Swiss hikers and affluent Filipinos living in mansions in the Philippines and are blessed to have hiked the mountain and trails of Switzerland have probably eaten this snack. This is a semi-dried sausage that’s a traditional snack in the country. It’s a combination of pork, beef, lard, red wine, sugar, and various spices. The name of the snack means land hunter, which implies that the sausages are especially convenient for traveling. This is why backpackers and hunters have this on their bags during hiking or hunting.

Alplermagronen

Commonly called “The Alpine Macaroni,” this dish got its name from its ingredients, which is fed to the herdsman keeping an eye on cows grazing the Alps. This food became more popular in the 1930s, becoming a sought-after food delicacy since then.  Its ingredients include macaroni pasta, cheese, onions, and potatoes but over time there have been different variations of this traditional Swiss dish.

Raclette

Switzerland doesn’t hold back when it comes to its love for cheese dishes.  They’ve created various cheese recipes over the years, one of these recipes is for Raclette. It’s a semi-hard cheese made from the milk of an Alpine cow. This was a staple on the tables of Valais peasants, which has now become a traditional food that’s eaten by everyone, including the rich. Raclette is created by melting an entire cheese wheel in front of a fire and is scraped off to be eaten. It is derived from the French word racler, which means to scrape. These days only slices of raclette are melted and are placed on cooked un-skinned potatoes, onions, pickled gherkins, and vegetables.

Saffron Risotto

a bowl of red swiss risotto with a basil on top in a white bowl on a marble counter top in a luxury mansion | Luxury homes by brittany corporation

Risotto is a pretty simple dish, but if you add saffron it becomes that much more indulgent. | Image from Pexels

 

Saffron Risotto is the most expensive risotto in the world because its dark red saffron strands are hand-picked. Swiss locals ensure that they make good use of their unique ingredient that’s cultivated in Valais, Switzerland. But, for locals living in Ticino, this is their traditional dish, which they serve with Luganighe sausage. This is a raw sausage made from pork, spices, and red wine. Most locals just cook this at their homes, adding various ingredients, specifically onions.

Malakoff

If you go to West Switzerland, you’ll be able to eat Malakoff. It’s a ball of fried cheese that can be found in the towns of Eysins, Begnins, Burnins, Luins, and Vinzel. This dish came from mercenaries that joined the Crimean War under the French-British forces that’s at war against Russia. The name of the dish came from the Battle of Malakoff that ended the war. Malakoff is mostly served as a first course and usually accompanies cornichons, pickled onions, and mustard.

Cholera

Nope, we’re not talking about the disease. We’re talking about a dish that was invented during the 1830 Cholera Epidemic. It’s a delicious pie that uses leftovers like potatoes, onion, apples, bacon, leek, and cheese. This savory dish came from Valais, Switzerland, and is baked with cheese like a tart. Setting the name aside, you should try these delicious traditional Swiss dishes when you have the chance.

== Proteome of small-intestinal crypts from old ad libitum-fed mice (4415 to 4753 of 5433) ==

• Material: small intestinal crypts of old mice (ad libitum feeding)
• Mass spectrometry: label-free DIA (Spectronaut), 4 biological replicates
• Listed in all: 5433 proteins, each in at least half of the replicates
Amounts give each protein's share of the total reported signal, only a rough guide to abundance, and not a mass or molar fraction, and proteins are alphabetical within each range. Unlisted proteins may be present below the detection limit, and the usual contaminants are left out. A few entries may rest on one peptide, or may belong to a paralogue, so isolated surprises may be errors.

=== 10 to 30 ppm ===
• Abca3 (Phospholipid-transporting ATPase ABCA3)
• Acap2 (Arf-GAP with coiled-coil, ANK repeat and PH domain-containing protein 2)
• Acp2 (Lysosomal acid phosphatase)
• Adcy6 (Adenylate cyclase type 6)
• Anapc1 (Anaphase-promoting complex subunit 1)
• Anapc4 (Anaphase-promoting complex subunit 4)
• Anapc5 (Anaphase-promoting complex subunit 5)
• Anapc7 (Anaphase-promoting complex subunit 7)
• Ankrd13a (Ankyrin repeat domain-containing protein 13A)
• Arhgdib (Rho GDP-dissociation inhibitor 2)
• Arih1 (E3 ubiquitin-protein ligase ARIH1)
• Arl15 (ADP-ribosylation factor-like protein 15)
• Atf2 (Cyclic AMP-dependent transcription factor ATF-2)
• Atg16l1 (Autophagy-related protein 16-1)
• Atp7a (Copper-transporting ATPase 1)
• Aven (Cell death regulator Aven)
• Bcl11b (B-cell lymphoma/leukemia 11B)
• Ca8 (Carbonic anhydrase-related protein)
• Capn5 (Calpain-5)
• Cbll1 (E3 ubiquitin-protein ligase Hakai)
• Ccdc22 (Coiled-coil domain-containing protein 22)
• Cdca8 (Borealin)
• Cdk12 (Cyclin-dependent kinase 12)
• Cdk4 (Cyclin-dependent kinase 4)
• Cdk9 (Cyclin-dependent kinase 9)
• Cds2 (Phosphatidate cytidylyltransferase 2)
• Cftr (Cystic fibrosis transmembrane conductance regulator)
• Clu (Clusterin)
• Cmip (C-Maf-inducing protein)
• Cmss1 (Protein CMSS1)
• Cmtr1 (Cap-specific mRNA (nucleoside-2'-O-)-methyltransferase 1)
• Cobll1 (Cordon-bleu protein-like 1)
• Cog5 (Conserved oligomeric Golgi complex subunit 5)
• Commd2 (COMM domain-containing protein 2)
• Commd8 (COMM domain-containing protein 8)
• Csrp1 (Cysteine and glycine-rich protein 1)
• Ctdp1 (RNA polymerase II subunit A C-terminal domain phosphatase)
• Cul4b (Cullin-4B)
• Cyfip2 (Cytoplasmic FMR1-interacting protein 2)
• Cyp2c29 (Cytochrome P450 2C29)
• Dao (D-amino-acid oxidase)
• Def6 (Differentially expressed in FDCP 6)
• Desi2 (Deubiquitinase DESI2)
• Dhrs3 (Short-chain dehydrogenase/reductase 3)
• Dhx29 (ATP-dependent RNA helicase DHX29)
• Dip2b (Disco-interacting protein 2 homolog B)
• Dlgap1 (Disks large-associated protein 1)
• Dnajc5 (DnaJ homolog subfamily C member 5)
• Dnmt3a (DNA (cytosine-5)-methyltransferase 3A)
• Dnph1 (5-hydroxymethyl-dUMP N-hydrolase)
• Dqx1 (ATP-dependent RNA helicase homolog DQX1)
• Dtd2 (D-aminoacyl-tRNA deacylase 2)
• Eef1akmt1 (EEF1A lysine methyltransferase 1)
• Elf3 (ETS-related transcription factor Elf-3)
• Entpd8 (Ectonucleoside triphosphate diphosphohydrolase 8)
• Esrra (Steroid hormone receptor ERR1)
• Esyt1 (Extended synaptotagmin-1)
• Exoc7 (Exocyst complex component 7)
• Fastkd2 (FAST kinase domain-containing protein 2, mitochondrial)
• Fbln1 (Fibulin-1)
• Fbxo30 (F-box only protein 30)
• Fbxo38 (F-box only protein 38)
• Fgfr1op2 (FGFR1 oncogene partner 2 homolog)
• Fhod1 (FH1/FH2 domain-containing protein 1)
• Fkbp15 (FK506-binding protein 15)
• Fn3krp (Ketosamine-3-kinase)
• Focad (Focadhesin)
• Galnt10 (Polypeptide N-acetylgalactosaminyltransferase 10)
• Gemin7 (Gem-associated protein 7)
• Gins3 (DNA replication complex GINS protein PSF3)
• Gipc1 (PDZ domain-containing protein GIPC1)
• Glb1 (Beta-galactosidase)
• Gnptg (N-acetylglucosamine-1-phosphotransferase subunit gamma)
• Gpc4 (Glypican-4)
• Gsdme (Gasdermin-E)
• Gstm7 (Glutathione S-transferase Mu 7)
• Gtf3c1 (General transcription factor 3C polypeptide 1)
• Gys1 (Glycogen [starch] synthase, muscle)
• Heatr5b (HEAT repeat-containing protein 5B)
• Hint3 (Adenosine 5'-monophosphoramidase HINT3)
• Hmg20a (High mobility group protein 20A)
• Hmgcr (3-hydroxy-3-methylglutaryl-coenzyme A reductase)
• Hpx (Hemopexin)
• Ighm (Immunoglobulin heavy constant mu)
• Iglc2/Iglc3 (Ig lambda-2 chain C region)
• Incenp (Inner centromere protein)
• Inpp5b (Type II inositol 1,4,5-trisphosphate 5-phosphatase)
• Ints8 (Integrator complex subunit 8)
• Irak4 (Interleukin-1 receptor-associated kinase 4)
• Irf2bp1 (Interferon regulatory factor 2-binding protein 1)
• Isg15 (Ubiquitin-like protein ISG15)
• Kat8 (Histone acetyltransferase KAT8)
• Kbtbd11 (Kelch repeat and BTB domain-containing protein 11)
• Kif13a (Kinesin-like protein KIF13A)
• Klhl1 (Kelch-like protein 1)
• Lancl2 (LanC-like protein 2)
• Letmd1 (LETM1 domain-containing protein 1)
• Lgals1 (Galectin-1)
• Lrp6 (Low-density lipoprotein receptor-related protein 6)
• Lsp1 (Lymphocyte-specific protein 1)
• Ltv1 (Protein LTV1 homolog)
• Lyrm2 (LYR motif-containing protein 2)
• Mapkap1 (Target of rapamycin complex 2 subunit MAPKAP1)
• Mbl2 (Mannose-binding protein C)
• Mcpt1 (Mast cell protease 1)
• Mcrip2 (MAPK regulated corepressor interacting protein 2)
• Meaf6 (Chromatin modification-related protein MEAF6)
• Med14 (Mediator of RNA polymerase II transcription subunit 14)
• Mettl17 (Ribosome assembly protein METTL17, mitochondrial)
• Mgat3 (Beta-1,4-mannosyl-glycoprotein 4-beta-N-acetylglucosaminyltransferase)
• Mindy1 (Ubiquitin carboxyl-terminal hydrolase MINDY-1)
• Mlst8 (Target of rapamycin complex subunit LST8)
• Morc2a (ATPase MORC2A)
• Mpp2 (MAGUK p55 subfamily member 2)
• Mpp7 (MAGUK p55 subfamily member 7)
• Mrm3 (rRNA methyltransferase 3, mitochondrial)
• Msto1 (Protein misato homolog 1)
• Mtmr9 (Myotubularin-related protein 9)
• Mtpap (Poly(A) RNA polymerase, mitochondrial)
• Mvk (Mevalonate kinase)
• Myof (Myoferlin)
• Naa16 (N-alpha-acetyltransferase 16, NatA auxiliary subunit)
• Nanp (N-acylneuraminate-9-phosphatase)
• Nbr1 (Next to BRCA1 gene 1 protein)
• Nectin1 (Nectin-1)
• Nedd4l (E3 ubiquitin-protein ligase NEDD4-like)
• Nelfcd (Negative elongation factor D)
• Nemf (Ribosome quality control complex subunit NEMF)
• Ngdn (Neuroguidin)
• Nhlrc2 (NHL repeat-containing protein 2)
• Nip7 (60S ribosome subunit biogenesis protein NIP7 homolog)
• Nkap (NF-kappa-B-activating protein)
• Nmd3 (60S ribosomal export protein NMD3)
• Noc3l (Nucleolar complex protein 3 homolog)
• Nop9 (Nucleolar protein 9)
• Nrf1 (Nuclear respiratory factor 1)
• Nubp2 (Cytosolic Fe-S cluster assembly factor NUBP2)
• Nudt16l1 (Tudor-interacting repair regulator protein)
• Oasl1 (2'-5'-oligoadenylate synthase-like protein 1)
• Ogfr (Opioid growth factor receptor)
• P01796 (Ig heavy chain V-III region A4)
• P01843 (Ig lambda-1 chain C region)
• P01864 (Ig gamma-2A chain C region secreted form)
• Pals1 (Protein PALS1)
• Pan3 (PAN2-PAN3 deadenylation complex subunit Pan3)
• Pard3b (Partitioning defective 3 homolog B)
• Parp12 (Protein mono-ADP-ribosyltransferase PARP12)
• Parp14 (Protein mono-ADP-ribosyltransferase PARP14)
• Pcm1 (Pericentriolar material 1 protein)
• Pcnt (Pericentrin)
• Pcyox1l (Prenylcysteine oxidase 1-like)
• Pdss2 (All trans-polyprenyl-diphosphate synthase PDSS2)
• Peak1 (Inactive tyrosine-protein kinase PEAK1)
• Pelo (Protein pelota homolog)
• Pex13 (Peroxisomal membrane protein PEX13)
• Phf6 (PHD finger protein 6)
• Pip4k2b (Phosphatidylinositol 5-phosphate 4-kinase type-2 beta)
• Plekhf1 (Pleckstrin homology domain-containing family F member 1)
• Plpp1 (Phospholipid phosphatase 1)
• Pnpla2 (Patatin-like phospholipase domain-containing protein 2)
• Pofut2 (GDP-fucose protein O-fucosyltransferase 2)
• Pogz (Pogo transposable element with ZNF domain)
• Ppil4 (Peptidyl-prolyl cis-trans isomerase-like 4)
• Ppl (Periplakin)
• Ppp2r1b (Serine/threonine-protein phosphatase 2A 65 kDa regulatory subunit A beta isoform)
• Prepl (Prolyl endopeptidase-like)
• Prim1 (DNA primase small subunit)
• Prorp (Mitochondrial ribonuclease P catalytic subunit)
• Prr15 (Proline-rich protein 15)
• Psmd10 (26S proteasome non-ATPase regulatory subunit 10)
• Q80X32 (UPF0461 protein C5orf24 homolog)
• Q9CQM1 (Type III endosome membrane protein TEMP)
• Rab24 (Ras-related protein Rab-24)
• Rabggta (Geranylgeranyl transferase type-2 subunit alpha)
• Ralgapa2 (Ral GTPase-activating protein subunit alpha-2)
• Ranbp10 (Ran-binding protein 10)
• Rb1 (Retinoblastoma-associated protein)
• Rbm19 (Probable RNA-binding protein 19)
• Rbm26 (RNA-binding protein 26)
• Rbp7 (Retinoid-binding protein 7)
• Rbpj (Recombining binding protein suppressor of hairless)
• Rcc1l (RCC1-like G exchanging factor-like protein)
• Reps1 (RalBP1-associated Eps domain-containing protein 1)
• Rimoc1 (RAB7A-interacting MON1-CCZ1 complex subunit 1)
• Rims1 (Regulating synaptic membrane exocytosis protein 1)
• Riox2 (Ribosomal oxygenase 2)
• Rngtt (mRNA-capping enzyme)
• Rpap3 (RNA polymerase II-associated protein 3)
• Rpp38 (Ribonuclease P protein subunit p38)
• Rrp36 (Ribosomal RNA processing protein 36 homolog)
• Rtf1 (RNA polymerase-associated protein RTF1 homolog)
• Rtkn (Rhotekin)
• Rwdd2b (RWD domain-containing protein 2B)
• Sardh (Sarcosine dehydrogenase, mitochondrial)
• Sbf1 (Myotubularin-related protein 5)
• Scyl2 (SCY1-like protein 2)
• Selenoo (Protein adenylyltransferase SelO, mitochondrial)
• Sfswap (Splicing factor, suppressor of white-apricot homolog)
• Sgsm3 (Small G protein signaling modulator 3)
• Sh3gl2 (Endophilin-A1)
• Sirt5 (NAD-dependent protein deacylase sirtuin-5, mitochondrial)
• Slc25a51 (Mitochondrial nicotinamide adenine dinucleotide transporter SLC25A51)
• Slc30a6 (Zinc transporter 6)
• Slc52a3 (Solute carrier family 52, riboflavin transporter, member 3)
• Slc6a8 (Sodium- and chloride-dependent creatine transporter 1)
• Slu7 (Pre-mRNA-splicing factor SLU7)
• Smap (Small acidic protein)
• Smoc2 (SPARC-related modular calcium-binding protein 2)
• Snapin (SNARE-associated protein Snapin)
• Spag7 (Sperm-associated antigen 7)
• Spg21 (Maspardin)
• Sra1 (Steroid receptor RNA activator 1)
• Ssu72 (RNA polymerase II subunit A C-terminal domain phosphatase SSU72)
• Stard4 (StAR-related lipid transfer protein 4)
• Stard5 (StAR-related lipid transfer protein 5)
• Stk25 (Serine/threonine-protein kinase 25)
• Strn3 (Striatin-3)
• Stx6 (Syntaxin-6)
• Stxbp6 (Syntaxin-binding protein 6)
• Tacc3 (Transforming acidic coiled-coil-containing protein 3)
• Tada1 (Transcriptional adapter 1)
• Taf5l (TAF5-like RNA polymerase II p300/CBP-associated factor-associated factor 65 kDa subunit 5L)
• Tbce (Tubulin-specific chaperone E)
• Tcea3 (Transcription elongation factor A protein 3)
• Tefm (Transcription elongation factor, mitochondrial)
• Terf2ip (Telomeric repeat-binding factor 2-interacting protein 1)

Bundnerfleisch

Have you heard of beef drying? The locals in Switzerland’s eastern mountains have perfected the art of air-drying beef. It usually takes 10 to 15 weeks to have a beef’s upper thigh or shoulder cured. During the drying process, the meat is regularly re-arranged to ensure the even distribution and absorption of salt and other seasonings. It is also periodically pressed to separate the residual moisture. Bündnerfleisch is mostly thinly sliced and served with bread or is often part of raclette. Sometimes, this meet is also cut into strips or little cubes for soups.

Capuns

Most Graubunden locals in the country have their version of this dish. Capuns are made from Spatzle dough and dried meat, which is wrapped in Swiss chard leaves. This delicacy is then boiled in gravy of bouillon, milk, and water. Capuns are best served covered in grated cheese. Historically, this food is originally a farmer’s food that’s become a traditional dish that’s enjoyed by many locals and tourists.

Maluns

If you want to taste a traditional dish from Grisons, you should try Maluns. Maluns are made from boiled and grated potatoes, which are mixed with flour. This mixture is slowly fried in butter until it breaks into balls and crumbs. This is usually served with a compote of apple but it can go with other fruits or various cheese and meat.

Bundner Nusstorte

Bunder Nusstorte is a Swiss walnut cake. Its modern counterpart became popular in the country in the 1960s even though it was invented in the 1920s. This dessert originated from Graubuden but the climate is too cold for walnuts to survive. Therefore, its origin is still highly debated. Some locals believe that a French baker introduced a nut tree that he planted on Val Bregaglia while others believe that this is another version of the shortcrust pastry Fuatscha Grassa. It is believed that a Graubuden who lived in France crossed Fuatscha Grassa with a nut pastry, which gave birth to Bundner Nusstorte.

Cuchaule

Have you ever heard of Cuchaule? This is a brioche bread from Friborg, Switzerland that’s similar to Challah or Zopf. In Benichon Festival, these traditional Swiss dishes is usually paired with sweet and sour Benichon mustard. Nowadays you can see this all year round in various shops all over the country. So, you can buy this anytime you like.

Experience Swiss Living

You’re probably wondering where you can experience Swiss living in the country. In the Philippines, you can experience living in Switzerland through Alpine Villas a luxury condo in Tagaytay. This soon-to-rise luxury condo is a six to eight-story mid-rise villa that you can stay in to refresh from the hustle and bustle of the metro.

The property will have well-designed and space-efficient vertical residences that have 24/7 safety protocols like a CCTV system in all of its common areas. Aside from that, it will also have Wi-Fi on its secured building system. Concierge, receptionist, and security system will be available to cater to your every need. The village also boasts a fitness gym, swimming pool, and clubhouse with a function room for its unit owners and tenants.

In summary, you don’t have to live in Switzerland to experience Swiss living. You can stay in this country and have a high life as the Swiss locals do in Tagaytay, which is a few hours in Manila. However, if you want to try out these amazing dishes you can also do so. Tasting these amazing delicacies is nothing but an experience of its own, don’t you think?